What You Need to Know About the Heartbleed Bug OpenSSL Security Vulnerability

OpenSSL Heartbleed BugBy now you may have heard about the “Heartbleed Bug”, a serious security vulnerability in the OpenSSL cryptographic library. The OpenSSL library is used by a number of different computing platforms to secure communication between a client (typically in a web browser session) and a secure endpoint, typically a web site or device used to allow access to secure business systems. Anytime you are conducting a transaction online you are typically using SSL, and you can tell that you are doing so when the URL starts with “https://” or when you see a padlock appear in the browsing session. It is estimated that this vulnerability effects upwards of 50% of Internet web sites that use SSL, so the scope of the bug is potentially huge.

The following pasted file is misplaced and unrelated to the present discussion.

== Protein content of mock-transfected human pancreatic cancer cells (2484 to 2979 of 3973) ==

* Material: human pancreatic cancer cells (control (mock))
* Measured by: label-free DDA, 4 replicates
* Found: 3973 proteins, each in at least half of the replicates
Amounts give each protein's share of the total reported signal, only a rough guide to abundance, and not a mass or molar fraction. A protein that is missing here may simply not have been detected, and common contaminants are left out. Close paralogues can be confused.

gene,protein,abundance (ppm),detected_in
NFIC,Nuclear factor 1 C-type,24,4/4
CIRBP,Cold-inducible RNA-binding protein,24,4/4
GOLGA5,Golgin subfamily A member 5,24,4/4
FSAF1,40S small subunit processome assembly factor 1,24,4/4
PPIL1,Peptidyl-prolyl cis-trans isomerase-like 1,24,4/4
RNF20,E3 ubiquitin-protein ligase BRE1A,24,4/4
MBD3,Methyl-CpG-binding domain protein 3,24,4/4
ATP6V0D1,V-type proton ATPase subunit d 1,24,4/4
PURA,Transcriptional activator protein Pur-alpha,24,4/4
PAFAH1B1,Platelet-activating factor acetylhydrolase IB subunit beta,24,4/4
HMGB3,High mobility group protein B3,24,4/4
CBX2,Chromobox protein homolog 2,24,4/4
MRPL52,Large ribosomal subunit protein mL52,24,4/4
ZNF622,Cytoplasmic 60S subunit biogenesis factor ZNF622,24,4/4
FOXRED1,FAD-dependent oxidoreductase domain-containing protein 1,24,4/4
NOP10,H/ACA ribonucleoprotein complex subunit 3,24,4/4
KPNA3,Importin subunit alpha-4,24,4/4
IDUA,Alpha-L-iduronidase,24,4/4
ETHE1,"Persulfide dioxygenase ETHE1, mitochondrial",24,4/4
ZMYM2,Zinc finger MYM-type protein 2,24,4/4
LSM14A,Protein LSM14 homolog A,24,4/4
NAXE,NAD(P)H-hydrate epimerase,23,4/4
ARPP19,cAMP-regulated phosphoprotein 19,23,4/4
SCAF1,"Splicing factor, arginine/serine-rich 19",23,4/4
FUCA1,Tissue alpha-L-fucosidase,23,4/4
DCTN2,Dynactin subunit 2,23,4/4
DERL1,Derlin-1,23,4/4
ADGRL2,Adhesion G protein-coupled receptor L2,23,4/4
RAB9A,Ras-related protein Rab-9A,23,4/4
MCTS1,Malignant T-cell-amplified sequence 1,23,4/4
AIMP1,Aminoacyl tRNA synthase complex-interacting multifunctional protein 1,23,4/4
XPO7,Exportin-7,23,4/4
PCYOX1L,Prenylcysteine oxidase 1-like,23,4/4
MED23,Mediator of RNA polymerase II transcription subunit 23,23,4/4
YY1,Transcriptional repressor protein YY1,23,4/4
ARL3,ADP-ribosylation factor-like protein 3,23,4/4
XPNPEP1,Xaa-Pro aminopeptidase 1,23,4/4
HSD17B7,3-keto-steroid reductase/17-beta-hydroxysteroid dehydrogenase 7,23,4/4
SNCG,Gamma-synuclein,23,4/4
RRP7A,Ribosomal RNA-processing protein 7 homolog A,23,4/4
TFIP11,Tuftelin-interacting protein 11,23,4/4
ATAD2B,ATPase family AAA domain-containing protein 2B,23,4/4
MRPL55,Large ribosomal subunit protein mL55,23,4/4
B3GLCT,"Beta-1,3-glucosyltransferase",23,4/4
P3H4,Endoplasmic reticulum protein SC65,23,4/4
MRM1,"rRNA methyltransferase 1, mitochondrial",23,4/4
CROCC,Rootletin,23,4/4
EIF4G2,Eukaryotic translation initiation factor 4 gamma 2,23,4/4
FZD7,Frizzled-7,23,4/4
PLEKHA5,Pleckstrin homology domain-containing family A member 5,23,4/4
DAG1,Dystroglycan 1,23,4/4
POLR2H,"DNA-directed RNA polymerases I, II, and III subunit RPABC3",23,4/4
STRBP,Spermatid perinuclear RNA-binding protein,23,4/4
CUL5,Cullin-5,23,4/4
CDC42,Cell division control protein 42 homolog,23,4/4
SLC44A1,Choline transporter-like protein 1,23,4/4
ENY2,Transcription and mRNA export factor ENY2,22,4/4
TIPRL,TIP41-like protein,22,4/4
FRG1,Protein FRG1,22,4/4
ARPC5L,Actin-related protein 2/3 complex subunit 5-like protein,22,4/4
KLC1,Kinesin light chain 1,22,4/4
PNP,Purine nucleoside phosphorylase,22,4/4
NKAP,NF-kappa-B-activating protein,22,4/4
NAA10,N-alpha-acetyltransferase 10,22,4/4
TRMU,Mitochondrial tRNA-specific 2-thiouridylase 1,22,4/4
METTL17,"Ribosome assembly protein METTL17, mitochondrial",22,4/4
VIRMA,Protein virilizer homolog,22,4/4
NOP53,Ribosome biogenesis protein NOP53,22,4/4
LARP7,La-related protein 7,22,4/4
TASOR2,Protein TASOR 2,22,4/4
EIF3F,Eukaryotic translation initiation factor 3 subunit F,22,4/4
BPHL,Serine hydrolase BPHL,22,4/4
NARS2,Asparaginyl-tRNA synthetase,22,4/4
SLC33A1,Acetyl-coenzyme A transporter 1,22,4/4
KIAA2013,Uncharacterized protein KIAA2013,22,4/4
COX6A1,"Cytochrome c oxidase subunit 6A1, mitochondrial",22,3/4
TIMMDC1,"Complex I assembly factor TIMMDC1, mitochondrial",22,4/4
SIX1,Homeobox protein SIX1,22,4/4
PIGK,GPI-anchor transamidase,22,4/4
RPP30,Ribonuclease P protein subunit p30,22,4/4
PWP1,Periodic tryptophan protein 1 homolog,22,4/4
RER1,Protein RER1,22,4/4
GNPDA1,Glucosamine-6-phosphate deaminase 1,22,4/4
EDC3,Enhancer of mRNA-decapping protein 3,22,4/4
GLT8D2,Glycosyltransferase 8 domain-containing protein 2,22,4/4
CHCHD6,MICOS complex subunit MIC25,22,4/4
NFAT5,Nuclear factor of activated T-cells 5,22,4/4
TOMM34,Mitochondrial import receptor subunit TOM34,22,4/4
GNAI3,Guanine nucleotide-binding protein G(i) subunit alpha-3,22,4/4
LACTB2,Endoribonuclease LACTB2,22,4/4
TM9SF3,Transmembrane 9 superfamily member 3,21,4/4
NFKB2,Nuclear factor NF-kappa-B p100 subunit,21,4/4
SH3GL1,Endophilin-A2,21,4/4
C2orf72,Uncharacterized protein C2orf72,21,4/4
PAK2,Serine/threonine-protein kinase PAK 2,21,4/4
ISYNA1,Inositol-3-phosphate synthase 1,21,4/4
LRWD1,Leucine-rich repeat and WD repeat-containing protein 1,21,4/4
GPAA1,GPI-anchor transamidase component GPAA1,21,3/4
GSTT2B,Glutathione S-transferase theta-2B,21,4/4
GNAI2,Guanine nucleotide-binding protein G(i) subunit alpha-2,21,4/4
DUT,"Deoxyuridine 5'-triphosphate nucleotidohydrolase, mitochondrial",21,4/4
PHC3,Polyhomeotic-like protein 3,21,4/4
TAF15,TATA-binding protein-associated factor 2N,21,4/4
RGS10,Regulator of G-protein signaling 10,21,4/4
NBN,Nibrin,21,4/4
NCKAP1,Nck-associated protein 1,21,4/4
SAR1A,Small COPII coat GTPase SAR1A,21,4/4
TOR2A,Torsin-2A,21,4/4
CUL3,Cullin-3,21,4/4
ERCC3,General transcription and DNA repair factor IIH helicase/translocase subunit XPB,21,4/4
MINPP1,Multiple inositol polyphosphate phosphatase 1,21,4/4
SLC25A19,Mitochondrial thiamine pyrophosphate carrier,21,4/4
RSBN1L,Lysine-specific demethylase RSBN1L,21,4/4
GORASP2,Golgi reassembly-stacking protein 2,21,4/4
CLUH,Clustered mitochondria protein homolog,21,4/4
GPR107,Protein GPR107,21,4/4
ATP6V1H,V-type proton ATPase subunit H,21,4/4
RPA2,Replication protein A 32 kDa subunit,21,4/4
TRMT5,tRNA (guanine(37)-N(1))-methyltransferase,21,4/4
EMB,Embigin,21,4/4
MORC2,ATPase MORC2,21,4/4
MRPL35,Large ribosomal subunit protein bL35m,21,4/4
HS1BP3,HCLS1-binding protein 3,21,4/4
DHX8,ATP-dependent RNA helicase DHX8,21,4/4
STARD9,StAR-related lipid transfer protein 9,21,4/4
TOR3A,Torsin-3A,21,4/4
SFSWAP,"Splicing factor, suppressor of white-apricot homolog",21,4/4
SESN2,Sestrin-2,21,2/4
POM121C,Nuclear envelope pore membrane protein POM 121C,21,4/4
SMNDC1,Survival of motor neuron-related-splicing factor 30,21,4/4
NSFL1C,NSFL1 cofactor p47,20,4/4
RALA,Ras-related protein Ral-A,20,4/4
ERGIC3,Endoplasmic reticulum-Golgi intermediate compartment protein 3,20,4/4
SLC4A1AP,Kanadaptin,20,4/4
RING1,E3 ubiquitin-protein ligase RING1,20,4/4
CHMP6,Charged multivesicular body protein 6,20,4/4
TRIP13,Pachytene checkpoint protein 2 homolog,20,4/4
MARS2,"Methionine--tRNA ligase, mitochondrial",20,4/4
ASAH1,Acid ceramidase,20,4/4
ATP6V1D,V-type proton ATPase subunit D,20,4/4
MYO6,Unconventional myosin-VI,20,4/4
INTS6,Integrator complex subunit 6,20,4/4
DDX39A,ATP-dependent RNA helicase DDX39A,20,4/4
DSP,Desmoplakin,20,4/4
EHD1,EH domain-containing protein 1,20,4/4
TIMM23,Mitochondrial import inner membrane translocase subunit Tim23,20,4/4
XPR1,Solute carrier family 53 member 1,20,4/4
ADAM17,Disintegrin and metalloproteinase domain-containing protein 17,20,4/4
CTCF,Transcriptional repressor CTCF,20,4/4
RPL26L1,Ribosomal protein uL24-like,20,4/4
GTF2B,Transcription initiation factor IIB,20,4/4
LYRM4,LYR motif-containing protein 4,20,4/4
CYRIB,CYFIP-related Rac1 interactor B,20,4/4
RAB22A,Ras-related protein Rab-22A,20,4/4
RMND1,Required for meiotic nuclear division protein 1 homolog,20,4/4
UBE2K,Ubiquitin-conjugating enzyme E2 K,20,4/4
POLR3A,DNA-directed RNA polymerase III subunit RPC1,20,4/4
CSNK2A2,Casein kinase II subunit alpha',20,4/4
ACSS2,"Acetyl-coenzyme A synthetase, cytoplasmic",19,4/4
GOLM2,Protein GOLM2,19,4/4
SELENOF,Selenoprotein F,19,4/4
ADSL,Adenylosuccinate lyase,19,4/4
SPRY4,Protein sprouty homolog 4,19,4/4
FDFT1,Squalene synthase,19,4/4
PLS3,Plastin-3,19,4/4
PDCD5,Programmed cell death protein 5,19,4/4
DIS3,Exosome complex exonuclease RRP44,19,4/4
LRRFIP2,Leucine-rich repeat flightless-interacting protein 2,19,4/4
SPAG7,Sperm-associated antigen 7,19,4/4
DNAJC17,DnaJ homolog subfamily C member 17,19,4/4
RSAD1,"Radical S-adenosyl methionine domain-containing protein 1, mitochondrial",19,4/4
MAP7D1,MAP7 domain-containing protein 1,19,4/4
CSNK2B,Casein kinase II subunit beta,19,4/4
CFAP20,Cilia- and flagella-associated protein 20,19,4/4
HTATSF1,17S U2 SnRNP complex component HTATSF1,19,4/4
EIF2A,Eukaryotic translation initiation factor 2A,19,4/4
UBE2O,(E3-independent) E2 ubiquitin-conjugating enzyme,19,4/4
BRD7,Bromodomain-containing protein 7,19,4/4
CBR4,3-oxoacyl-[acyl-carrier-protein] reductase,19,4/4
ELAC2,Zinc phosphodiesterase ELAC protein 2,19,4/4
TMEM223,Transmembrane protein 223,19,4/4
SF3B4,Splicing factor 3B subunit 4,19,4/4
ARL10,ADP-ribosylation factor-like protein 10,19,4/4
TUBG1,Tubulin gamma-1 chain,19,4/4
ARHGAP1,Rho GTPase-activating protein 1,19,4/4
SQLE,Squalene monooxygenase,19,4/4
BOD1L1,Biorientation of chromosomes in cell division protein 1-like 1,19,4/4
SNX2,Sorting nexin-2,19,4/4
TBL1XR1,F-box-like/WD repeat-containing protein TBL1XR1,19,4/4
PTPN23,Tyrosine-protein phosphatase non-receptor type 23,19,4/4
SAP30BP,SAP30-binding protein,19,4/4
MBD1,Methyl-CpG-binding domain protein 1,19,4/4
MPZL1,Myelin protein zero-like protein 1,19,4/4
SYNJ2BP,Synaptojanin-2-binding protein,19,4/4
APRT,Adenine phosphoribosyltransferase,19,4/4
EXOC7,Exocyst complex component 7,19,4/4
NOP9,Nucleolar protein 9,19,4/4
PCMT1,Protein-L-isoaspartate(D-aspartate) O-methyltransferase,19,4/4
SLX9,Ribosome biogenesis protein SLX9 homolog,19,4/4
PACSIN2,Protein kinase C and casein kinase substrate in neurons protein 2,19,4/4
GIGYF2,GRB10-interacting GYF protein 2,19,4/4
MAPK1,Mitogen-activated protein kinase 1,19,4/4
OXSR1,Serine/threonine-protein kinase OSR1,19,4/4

Because the vulnerability exposes extremely sensitive information to an entity who tries to exploit it, such as usernames, passwords, banking information, credit card information, and more, the threat is a very real and very serious one. You should take all reasonable precautions to secure your environment if you have systems that contain the vulnerability, as well as being aware of any communications from online vendors, such as banks, that may reach out to you indicating that they may have been subject to the vulnerability and that data may have been compromised.

For more technical information about the vulnerability you can start by looking here.

Thrive suggests that you do the following in response to the Heartbleed vulnerability:

  1. Analyze and secure your business systems that have the vulnerability present by shutting down and / or patching effected systems.
  2. Reach out to your third party vendors or providers about systems that utilize the Open SSL cryptographic library to ensure that the vulnerability is not present in those systems.

If you have any questions or would like Thrive to conduct a security audit of IT systems that are not managed by Thrive directly, please contact Thrive Networks today.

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